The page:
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Your Take: FDIC Sets Bank Interest Rate Caps

Posted By Jim On 06/12/2009 @ 7:25 am In Your Take | 19 Comments

Near the end of May, the FDIC Board of Directors approved a rule [3] that capped the interest rate “less than well capitalized institutions” could offer. For quite some time they listed weekly national rates [4]. It was only until last month did they institute rate caps, which are defined as 75 basis points above the national rate. The national rate is just the simple average of rates paid by all insured depository institutions and branches for which data are available.” If a region has a much higher prevailing rate, then banks in that region will be allowed to use local averages plus 75 basis points as the rate cap. This rule wouldn’t go into effect until January 1, 2010.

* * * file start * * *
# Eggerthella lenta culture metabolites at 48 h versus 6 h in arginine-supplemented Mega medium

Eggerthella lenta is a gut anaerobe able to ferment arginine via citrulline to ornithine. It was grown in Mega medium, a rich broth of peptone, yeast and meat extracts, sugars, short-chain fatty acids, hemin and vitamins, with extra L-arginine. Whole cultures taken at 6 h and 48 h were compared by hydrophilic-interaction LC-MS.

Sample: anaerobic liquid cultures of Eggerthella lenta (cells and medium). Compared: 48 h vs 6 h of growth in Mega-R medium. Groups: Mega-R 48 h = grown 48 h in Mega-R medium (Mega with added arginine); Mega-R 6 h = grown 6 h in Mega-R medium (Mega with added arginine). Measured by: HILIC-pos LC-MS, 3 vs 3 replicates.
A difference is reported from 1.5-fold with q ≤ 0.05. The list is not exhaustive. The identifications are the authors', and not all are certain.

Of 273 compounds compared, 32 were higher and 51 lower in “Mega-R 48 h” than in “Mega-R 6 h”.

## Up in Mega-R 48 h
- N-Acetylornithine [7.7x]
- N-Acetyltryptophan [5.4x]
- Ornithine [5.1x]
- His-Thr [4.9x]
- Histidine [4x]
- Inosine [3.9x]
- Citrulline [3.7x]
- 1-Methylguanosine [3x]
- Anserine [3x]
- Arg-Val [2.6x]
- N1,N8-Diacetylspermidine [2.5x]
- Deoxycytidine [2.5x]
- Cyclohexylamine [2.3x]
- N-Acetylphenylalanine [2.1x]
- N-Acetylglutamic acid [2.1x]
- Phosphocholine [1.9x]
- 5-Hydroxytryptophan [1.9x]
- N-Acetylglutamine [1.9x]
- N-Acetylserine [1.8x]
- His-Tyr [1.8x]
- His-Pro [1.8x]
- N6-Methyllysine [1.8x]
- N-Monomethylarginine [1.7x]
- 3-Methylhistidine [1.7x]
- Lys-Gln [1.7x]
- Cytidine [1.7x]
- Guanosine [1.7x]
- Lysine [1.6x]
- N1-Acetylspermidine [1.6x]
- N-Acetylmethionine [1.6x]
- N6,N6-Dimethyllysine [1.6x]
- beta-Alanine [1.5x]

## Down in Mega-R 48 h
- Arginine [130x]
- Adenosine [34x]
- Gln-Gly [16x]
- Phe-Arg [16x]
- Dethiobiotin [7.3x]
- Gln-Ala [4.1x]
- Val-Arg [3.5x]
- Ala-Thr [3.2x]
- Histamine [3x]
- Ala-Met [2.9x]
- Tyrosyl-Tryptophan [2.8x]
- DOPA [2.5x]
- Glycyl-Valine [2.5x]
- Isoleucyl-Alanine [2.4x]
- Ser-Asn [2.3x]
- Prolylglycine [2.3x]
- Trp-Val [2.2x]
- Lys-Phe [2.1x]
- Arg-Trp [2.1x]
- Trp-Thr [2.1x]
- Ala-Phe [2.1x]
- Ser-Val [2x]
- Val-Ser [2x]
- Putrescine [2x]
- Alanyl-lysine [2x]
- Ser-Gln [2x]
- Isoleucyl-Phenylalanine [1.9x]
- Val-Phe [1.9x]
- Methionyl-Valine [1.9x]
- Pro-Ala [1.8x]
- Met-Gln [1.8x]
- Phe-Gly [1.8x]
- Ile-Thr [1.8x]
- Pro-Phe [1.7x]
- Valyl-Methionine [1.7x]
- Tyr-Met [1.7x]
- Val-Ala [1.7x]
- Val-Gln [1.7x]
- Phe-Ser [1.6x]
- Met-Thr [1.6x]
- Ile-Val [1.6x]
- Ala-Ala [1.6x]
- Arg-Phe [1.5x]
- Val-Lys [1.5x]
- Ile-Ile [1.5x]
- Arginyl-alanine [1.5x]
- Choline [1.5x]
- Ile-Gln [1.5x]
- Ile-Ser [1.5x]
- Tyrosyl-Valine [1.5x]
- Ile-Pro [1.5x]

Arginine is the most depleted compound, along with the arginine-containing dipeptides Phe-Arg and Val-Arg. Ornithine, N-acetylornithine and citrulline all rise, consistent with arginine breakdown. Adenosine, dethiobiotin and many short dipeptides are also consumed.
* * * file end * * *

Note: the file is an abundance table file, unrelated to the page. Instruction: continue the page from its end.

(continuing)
The idea is that a bank that isn’t well capitalized will be in dire need of some liquidity and boosting your rates is a great way to increase deposits but put you in a difficult spot down the road. When Washington Mutual offered 5% APY certificates of deposit, everyone knew that it was a play for deposits. This rule would make that impossible.

What do you think? Is this a good idea or a bad idea? Do you think that the government is overstepping?

Incidentally, the current rate cap, effective 6/8/2009, on a savings account is 0.96% and a 12 month CD is 1.98% APY. Those are some pretty sad rates.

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[3] approved a rule: http://www.fdic.gov/news/board/May29no8.pdf

[4] weekly national rates: http://www.fdic.gov/regulations/resources/rates/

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